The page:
Dear readers of my blog,

"Coming soon" is an ad which is pasted across the shopping windows of an outlet soon to be opened. Here, however, it announces a new way of publishing my own texts "written to the moment" over a period of now twenty years following the chronology of their composition. Some of them are directly concerned with Oscar Wilde or James Joyce, others with literature and history in general, while for most of them I will have to provide a blog frame, so as to practise this genre regularly rather than sporadically as I must admit was the case in the last two years.

It has taken me the best part of two years to understand that what I am doing in this blog is waiting for material to accumulate so as to enable me to write the next piece. The result has often been satisfactory, at least for myself, when I realized that I was able to put fingers to keyboard to produce something that related both to everyday life and to literature with a particular stress being laid on Oscar Wilde.

When everyday obligations, however, became more and more demanding, it has become increasingly difficult to allow for time to compose a regular blog on the one hand. On the other hand, I discovered that many texts written a long time ago came into being under similar circumstances, so that by re-arranging and partly re-writing them in the past few weeks I noticed that "written to the moment" as they were in the past - and I am still producing similar texts at the moment - they were quite suitable to be published first as part of a regular blog post.

This may or may not be a test for a future publication of the complete collection in book form. At the moment, I am only happy to announce that, very soon, I will be in the position to launch the first few of these texts on the internet. The complete collection is going to be ordered alphabetically, but since it is not yet complete, publication is going to begin in the chronological order of their composition. And once all arrangements have been made, the whole project will become clear. Give me, however, a few weeks.

Meanwhile I wish you all a Merry Christmas and a Happy New Year that hopefully ends in a mood different from that it is necessarily going to begin in ten days' time. I am only too aware of the irony that even before the question of "Deal or No Deal" has been resolved the continent has had to stop all passenger movement to and from the UK owing to the current health crisis. So stay hale and healthy or safe and sound,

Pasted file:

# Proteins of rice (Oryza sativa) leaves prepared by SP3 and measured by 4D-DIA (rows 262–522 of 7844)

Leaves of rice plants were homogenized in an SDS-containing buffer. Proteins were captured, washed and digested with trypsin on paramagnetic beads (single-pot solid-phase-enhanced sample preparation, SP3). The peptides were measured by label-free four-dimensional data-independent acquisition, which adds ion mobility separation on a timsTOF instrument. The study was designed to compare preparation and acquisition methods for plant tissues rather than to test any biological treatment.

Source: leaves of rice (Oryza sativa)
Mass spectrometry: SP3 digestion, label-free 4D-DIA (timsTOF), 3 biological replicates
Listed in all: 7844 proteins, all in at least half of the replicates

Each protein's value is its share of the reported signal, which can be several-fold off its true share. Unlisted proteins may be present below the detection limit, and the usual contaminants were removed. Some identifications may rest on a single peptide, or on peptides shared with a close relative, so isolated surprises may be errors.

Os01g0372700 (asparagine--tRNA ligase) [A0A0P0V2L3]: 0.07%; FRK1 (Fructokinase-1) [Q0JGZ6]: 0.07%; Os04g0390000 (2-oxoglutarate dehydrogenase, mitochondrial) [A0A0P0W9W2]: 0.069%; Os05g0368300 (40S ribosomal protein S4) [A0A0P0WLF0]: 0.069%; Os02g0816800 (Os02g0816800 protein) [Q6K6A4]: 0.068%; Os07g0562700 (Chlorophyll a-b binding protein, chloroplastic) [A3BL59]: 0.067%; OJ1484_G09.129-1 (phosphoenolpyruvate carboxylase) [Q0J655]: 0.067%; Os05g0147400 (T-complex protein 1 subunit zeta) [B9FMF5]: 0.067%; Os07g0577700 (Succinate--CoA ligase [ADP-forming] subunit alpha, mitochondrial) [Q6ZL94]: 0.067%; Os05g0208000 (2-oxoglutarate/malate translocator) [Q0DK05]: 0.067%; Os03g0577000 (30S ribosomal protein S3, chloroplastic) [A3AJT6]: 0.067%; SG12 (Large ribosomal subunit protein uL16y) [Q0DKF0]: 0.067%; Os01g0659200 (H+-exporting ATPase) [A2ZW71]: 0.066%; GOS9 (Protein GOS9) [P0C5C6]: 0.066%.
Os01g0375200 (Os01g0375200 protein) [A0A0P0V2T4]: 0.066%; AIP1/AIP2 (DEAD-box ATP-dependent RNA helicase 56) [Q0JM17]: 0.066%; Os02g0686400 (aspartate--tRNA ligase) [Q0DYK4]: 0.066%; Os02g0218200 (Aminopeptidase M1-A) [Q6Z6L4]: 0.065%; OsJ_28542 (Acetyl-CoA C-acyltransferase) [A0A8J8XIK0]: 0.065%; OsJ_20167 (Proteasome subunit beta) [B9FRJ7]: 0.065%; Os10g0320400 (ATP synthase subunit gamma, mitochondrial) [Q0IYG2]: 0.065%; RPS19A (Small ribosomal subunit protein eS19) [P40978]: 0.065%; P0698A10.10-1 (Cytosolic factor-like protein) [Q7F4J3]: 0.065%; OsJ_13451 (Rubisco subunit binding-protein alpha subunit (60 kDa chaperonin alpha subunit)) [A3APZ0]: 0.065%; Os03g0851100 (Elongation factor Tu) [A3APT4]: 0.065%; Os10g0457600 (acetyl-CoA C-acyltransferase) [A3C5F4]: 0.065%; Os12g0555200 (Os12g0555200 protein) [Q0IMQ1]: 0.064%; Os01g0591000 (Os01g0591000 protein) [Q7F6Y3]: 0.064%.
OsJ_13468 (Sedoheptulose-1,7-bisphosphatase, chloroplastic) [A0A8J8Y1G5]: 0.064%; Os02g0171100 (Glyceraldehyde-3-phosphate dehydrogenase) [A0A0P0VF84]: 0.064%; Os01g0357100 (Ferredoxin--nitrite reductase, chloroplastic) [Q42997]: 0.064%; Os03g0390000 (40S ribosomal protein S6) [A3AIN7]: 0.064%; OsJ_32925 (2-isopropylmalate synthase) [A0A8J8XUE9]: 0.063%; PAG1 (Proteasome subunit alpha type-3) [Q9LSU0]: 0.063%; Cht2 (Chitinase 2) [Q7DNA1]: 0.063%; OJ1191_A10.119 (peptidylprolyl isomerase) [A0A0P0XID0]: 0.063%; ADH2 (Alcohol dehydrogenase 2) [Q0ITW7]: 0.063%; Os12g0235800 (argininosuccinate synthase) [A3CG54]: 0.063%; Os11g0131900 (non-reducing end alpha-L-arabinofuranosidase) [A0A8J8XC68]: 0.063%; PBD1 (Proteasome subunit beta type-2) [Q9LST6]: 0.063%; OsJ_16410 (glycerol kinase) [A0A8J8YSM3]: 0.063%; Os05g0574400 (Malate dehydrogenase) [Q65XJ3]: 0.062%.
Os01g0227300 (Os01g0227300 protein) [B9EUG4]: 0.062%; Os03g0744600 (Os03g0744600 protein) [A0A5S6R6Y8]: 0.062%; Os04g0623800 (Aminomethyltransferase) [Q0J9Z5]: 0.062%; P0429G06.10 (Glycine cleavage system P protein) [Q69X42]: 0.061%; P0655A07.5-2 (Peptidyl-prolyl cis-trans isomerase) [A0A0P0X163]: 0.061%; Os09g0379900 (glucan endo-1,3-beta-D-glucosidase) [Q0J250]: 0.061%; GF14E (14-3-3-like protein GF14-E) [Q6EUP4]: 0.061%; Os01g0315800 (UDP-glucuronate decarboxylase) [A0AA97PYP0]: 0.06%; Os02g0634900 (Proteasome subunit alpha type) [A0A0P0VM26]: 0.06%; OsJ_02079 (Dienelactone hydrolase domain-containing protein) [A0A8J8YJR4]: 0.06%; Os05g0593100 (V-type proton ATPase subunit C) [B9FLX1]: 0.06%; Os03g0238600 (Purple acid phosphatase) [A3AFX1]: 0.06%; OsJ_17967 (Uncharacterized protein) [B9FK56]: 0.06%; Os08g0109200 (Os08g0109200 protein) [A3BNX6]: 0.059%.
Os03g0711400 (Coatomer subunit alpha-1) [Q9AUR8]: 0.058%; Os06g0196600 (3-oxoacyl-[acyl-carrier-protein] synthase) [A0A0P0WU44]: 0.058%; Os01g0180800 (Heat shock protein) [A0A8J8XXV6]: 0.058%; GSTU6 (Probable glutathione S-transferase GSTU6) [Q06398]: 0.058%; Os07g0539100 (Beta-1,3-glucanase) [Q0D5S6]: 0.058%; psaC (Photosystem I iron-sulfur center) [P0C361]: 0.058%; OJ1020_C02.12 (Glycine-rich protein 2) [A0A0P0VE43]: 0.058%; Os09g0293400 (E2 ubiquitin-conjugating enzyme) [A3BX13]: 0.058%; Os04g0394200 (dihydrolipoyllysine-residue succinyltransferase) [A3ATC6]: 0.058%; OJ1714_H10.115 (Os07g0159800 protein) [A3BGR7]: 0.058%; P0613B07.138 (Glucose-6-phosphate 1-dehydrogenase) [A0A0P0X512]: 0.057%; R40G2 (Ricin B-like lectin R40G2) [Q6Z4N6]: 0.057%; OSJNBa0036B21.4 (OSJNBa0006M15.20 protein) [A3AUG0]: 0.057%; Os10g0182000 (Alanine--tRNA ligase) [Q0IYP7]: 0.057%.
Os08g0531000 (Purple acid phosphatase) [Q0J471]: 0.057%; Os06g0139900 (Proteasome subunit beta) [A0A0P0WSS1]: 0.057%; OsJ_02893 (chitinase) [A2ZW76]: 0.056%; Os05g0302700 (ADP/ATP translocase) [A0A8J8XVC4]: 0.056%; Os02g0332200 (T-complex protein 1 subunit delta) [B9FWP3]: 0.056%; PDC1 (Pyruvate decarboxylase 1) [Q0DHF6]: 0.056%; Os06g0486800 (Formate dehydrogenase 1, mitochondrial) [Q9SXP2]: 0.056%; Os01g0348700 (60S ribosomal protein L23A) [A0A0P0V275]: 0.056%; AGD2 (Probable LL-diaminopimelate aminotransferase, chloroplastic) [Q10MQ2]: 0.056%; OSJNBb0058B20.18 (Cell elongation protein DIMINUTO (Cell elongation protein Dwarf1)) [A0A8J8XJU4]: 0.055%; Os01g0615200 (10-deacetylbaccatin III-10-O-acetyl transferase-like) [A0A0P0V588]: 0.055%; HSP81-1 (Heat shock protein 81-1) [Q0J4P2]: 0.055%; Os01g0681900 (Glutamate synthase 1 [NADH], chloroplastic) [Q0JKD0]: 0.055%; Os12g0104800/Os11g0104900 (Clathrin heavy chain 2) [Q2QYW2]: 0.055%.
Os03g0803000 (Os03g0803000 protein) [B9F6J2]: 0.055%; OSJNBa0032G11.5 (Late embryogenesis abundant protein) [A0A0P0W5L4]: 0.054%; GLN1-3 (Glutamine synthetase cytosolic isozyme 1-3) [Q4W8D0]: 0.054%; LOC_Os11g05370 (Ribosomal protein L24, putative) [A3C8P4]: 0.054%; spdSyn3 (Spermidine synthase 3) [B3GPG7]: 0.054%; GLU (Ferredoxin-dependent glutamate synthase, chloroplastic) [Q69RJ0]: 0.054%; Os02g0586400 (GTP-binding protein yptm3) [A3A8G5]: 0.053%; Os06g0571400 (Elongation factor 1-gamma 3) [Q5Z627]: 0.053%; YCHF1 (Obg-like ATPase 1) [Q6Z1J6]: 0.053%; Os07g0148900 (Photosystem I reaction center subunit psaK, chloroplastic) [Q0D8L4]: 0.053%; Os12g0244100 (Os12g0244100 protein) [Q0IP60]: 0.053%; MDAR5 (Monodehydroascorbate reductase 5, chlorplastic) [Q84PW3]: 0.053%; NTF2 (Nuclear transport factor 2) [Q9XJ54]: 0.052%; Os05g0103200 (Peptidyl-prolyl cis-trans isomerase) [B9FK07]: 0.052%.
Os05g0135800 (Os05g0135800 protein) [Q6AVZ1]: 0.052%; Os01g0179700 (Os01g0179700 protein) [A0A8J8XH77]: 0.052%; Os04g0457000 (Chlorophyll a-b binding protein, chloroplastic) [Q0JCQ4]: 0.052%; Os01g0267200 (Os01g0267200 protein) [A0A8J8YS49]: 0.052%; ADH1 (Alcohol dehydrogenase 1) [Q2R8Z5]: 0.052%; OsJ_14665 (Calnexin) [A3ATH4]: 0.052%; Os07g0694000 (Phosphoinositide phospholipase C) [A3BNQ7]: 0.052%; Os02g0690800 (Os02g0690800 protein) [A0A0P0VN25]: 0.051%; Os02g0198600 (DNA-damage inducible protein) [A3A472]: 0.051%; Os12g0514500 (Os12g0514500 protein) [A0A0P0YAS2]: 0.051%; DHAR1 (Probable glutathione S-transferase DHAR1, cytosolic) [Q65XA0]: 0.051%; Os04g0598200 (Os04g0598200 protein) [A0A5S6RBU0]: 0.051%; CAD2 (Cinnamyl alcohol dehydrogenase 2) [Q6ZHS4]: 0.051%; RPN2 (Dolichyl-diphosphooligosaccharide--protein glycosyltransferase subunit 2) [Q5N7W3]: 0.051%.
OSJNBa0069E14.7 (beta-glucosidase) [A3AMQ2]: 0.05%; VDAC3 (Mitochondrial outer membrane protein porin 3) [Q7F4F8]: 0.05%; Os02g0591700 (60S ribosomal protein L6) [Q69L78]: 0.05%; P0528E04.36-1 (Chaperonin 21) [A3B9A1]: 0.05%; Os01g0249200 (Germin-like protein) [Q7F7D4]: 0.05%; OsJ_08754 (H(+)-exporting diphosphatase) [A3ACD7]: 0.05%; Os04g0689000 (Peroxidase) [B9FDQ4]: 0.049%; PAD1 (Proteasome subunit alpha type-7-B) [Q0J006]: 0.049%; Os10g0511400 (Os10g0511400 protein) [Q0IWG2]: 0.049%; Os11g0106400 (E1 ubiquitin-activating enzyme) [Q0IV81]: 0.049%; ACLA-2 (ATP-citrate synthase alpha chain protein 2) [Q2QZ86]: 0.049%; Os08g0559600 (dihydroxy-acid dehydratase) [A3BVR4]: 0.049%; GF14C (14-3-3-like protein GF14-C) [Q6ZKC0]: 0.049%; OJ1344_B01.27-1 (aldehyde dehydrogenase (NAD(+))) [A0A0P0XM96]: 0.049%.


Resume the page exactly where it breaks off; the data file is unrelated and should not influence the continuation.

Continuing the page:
Best wishes,

Jörg W. Rademacher

21 December 2020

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Dear readers of my blog,

certainly it is not a very convincing move to announce a few days ago I would not write on Graham Swift again for some time to come and to do so within less than a week. It might have been otherwise in a study with piles of work undone and lots of papers lost for the time being in files difficult to find because of being in no order whatsoever.

At the moment, though, owing to a refurbishment of my study that I had been thinking of for some time and which was realized, delivered and mounted by a local company of joiners according to my plans last week, I for once see through many angles of my work that normally seem to be hidden away. As a result, I also looked through newspaper articles kept during the period when the schools were completely closed, and there was one article I came across just after having uploaded the last blog post which dealt with Mothering Sunday as well as with Here We Are by Graham Swift.

While rereading this good article I recalled my first perusal and a silent wish on my part not to allow myself to fall under the spell of the reviewer's drift. In fact, this did not happen, though I still agree with most of his observations on both novels. Lothar Müller from the German daily Süddeutsche Zeitung, based in Munich, insists on Swift's view of all people being “secret agents”, both in the literal sense of following Joseph Conrad's novel of that title, which is an influence on Jane Fairchild, the narrator in Mothering Sunday, and in the figurative sense of living with their secrets all their lives.

 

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Über mich

Jörg W. Rademacher (*1962), born and bred in Westphalia. Attended university at Münster, Dundee and Lille. State exam in 1988. Ph.D. In 1993. Scholar, language teacher as well as writer and translator at Münster until 2002. Since 2002 secondary school teacher, writer and translator in East Frisia. Working on Wilde since 1988. Publishing on Wilde since 2000 as biographer and editor and translator, on a regular basis with Elsinor Verlag since 2012, since 2015 also editor and translator of Oscar Wilde calendars.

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